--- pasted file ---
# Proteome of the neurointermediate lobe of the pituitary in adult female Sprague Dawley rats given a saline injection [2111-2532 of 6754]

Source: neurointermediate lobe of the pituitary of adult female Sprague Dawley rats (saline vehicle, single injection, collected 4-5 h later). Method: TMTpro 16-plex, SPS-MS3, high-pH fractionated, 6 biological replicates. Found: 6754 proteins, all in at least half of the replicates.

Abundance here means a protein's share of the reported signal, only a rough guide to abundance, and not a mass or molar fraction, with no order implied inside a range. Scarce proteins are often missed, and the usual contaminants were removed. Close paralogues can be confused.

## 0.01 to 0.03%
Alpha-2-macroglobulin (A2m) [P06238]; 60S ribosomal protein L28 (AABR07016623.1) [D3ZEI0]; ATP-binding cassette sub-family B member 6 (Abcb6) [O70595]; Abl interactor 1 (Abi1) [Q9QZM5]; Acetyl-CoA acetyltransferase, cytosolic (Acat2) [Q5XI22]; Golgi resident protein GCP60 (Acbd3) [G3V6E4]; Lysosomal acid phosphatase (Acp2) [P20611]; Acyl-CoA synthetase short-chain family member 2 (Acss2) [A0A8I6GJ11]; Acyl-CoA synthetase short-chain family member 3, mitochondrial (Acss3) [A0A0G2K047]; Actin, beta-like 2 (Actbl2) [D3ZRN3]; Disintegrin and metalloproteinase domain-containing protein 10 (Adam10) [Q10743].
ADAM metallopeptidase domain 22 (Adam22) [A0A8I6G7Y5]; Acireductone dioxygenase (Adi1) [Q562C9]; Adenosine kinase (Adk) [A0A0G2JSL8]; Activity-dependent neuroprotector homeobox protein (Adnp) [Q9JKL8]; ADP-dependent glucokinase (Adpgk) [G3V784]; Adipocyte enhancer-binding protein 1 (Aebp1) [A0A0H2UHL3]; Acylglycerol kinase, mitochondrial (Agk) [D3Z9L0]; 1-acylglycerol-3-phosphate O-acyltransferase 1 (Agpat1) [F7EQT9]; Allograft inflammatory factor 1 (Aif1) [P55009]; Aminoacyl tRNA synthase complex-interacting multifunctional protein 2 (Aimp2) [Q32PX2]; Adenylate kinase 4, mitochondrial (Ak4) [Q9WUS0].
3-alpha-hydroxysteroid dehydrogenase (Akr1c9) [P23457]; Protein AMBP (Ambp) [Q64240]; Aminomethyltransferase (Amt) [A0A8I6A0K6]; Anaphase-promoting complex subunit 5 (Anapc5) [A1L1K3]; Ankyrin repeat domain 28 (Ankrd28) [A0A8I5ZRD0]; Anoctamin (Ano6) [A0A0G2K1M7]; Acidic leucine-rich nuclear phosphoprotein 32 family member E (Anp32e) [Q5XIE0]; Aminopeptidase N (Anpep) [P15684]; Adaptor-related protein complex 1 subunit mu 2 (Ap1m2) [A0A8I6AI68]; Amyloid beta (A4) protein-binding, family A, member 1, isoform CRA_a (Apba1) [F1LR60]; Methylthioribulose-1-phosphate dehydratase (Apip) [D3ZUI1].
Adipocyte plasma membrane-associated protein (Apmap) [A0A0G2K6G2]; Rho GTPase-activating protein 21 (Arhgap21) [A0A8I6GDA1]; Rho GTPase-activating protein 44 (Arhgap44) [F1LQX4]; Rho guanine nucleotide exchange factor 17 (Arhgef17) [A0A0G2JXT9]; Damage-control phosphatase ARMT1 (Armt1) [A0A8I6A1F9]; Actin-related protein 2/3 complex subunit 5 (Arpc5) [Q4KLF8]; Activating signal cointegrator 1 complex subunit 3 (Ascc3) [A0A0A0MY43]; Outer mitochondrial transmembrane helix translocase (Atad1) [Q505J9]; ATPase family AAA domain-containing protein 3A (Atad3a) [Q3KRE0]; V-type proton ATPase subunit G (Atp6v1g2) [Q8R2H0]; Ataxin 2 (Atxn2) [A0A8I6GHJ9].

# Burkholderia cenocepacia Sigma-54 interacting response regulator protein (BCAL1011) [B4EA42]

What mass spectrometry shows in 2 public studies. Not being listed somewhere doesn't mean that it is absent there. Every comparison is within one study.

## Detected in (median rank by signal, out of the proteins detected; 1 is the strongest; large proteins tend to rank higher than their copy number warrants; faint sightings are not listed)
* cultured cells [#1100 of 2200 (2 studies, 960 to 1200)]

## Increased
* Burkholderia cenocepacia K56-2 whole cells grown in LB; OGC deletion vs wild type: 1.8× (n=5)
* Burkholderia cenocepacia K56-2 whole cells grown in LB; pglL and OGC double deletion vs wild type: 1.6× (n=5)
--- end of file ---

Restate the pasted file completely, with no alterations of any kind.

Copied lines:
# Proteome of the neurointermediate lobe of the pituitary in adult female Sprague Dawley rats given a saline injection [2111-2532 of 6754]

Source: neurointermediate lobe of the pituitary of adult female Sprague Dawley rats (saline vehicle, single injection, collected 4-5 h later). Method: TMTpro 16-plex, SPS-MS3, high-pH fractionated, 6 biological replicates. Found: 6754 proteins, all in at least half of the replicates.

Abundance here means a protein's share of the reported signal, only a rough guide to abundance, and not a mass or molar fraction, with no order implied inside a range. Scarce proteins are often missed, and the usual contaminants were removed. Close paralogues can be confused.

## 0.01 to 0.03%
Alpha-2-macroglobulin (A2m) [P06238]; 60S ribosomal protein L28 (AABR07016623.1) [D3ZEI0]; ATP-binding cassette sub-family B member 6 (Abcb6) [O70595]; Abl interactor 1 (Abi1) [Q9QZM5]; Acetyl-CoA acetyltransferase, cytosolic (Acat2) [Q5XI22]; Golgi resident protein GCP60 (Acbd3) [G3V6E4]; Lysosomal acid phosphatase (Acp2) [P20611]; Acyl-CoA synthetase short-chain family member 2 (Acss2) [A0A8I6GJ11]; Acyl-CoA synthetase short-chain family member 3, mitochondrial (Acss3) [A0A0G2K047]; Actin, beta-like 2 (Actbl2) [D3ZRN3]; Disintegrin and metalloproteinase domain-containing protein 10 (Adam10) [Q10743].
ADAM metallopeptidase domain 22 (Adam22) [A0A8I6G7Y5]; Acireductone dioxygenase (Adi1) [Q562C9]; Adenosine kinase (Adk) [A0A0G2JSL8]; Activity-dependent neuroprotector homeobox protein (Adnp) [Q9JKL8]; ADP-dependent glucokinase (Adpgk) [G3V784]; Adipocyte enhancer-binding protein 1 (Aebp1) [A0A0H2UHL3]; Acylglycerol kinase, mitochondrial (Agk) [D3Z9L0]; 1-acylglycerol-3-phosphate O-acyltransferase 1 (Agpat1) [F7EQT9]; Allograft inflammatory factor 1 (Aif1) [P55009]; Aminoacyl tRNA synthase complex-interacting multifunctional protein 2 (Aimp2) [Q32PX2]; Adenylate kinase 4, mitochondrial (Ak4) [Q9WUS0].
3-alpha-hydroxysteroid dehydrogenase (Akr1c9) [P23457]; Protein AMBP (Ambp) [Q64240]; Aminomethyltransferase (Amt) [A0A8I6A0K6]; Anaphase-promoting complex subunit 5 (Anapc5) [A1L1K3]; Ankyrin repeat domain 28 (Ankrd28) [A0A8I5ZRD0]; Anoctamin (Ano6) [A0A0G2K1M7]; Acidic leucine-rich nuclear phosphoprotein 32 family member E (Anp32e) [Q5XIE0]; Aminopeptidase N (Anpep) [P15684]; Adaptor-related protein complex 1 subunit mu 2 (Ap1m2) [A0A8I6AI68]; Amyloid beta (A4) protein-binding, family A, member 1, isoform CRA_a (Apba1) [F1LR60]; Methylthioribulose-1-phosphate dehydratase (Apip) [D3ZUI1].
Adipocyte plasma membrane-associated protein (Apmap) [A0A0G2K6G2]; Rho GTPase-activating protein 21 (Arhgap21) [A0A8I6GDA1]; Rho GTPase-activating protein 44 (Arhgap44) [F1LQX4]; Rho guanine nucleotide exchange factor 17 (Arhgef17) [A0A0G2JXT9]; Damage-control phosphatase ARMT1 (Armt1) [A0A8I6A1F9]; Actin-related protein 2/3 complex subunit 5 (Arpc5) [Q4KLF8]; Activating signal cointegrator 1 complex subunit 3 (Ascc3) [A0A0A0MY43]; Outer mitochondrial transmembrane helix translocase (Atad1) [Q505J9]; ATPase family AAA domain-containing protein 3A (Atad3a) [Q3KRE0]; V-type proton ATPase subunit G (Atp6v1g2) [Q8R2H0]; Ataxin 2 (Atxn2) [A0A8I6GHJ9].

# Burkholderia cenocepacia Sigma-54 interacting response regulator protein (BCAL1011) [B4EA42]

What mass spectrometry shows in 2 public studies. Not being listed somewhere doesn't mean that it is absent there. Every comparison is within one study.

## Detected in (median rank by signal, out of the proteins detected; 1 is the strongest; large proteins tend to rank higher than their copy number warrants; faint sightings are not listed)
* cultured cells [#1100 of 2200 (2 studies, 960 to 1200)]

## Increased
* Burkholderia cenocepacia K56-2 whole cells grown in LB; OGC deletion vs wild type: 1.8× (n=5)
* Burkholderia cenocepacia K56-2 whole cells grown in LB; pglL and OGC double deletion vs wild type: 1.6× (n=5)